Peacock’s ‘Saved by the Bell’ is the reboot you didn’t know you need

Smart, silly, and so much fun, Peacock’s “Saved by the Bell” is a reboot that knows its history – and welcomes the chance to mock it.

The ’90s sitcom about a group of California high school students introduced such young stars as Mark-Paul Gooselaar, Tiffani-Amber Thiessen, Elizabeth Berkley, and Mario Lopez, and focused on teen problems that could be fixed in 22 minutes.

It was a staple of NBC’s Saturday morning lineup, was so popular it had two TV films and two spinoffs, and left an indelible mark on pop culture.

This reboot streaming Wednesday – with Gooselaar and Thiessen as executive producers and starring Berkley and Lopez – trades on that history with a bracing dose of reality:

Due to a budget crisis, Governor Zack Morris (Gooselaar) is forced to bus in students from underprivileged communities to such well-funded schools as Bayside High.

So now three inner city kids – brainy Daisy (Haskiri Velazquez), athletic Aisha (Alycia Pascual-Pena), and loner DeVante (Dexter Darden) – wander the halls of this iconic school, wondering how they can ever compete – much less get along – with kids who’ve never had to sweat for anything.

There’s Mac Morris (Mitchell Hoog), definitely his father Zack’s (Gooselaar) son. He pranks the principal by flooding the gym (again!) and gets out of homework by telling his teacher he suffers from “seasonal dyslexia.”

Lexi (Josie Totah) is the school queen bee, transgender, and vies for Mac for a parking spot.

Jamie (Belmont Cameli) is the son of guidance counselor Jessie (Berkley – now credited as Elizabeth Berkley Lauren) and is about as clueless as they come. He becomes upset the Trix cereal is discontinued because it means the rabbit won’t get any.

"Saved by the Bell" at the Max. Photo: Peacock
The Max is still a thing for the students on “Saved by the Bell” (Photo: Peacock).

Slater (Lopez) is the gym teacher stuck on past glories; Jessie has good advice for everyone but herself. They play well off each other as they revisit their characters.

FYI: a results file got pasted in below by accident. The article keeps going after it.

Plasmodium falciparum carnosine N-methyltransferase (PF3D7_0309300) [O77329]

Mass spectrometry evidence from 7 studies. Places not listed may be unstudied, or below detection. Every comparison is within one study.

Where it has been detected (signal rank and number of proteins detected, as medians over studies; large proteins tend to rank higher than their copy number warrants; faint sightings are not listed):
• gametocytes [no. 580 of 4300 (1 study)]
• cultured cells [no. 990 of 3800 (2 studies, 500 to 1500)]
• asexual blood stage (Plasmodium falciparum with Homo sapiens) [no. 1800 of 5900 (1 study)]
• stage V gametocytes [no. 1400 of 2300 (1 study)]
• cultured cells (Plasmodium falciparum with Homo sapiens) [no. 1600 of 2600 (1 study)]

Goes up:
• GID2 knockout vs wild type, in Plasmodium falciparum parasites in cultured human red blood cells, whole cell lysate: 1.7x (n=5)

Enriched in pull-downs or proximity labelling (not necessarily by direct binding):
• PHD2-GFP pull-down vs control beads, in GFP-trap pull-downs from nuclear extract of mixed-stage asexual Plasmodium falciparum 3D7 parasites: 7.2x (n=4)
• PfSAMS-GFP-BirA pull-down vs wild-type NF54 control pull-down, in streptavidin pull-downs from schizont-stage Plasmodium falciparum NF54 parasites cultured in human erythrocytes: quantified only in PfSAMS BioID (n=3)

Original stars Gooselaar and Thiessen cameo in the premiere, but this is definitely the new cast’s turn to shine, and they make for an appealing bunch. The culture clash between the have-nots and have-way-too-much is immediate and often laugh-out-loud.

Lexi can’t understand why Daisy’s school was shut down. Why didn’t the parents just organize a fundraiser with Rita Wilson singing and count on Tom Hanks showing up?

DeVante discovers the school has two volleyball teams.

He also puts up with Slater’s attempt to recruit him to the football team with a sappy story of his own youth.

“Yeah, that personal story really brought my guard down,” DeVante says. “By the way, what’s my name?”

The white savior parents form a committee to help the new kids – Parents Integrating Teachers and Youth – PITY.

Their gift totes include toothpaste, a pregnancy test, and “Ice-T’s Guide to Making Algebra Your Bitch.”

Daisy is frustrated Mac loves to coast. He can’t understand why she wants to work so hard.

DeVante wants to do his own thing; Lexi wants him to become a part of the student body.

Aisha finds athletic success can be bittersweet. “This school is making me weird.”

Here’s hoping “Saved by the Bell” stays in session for a long time.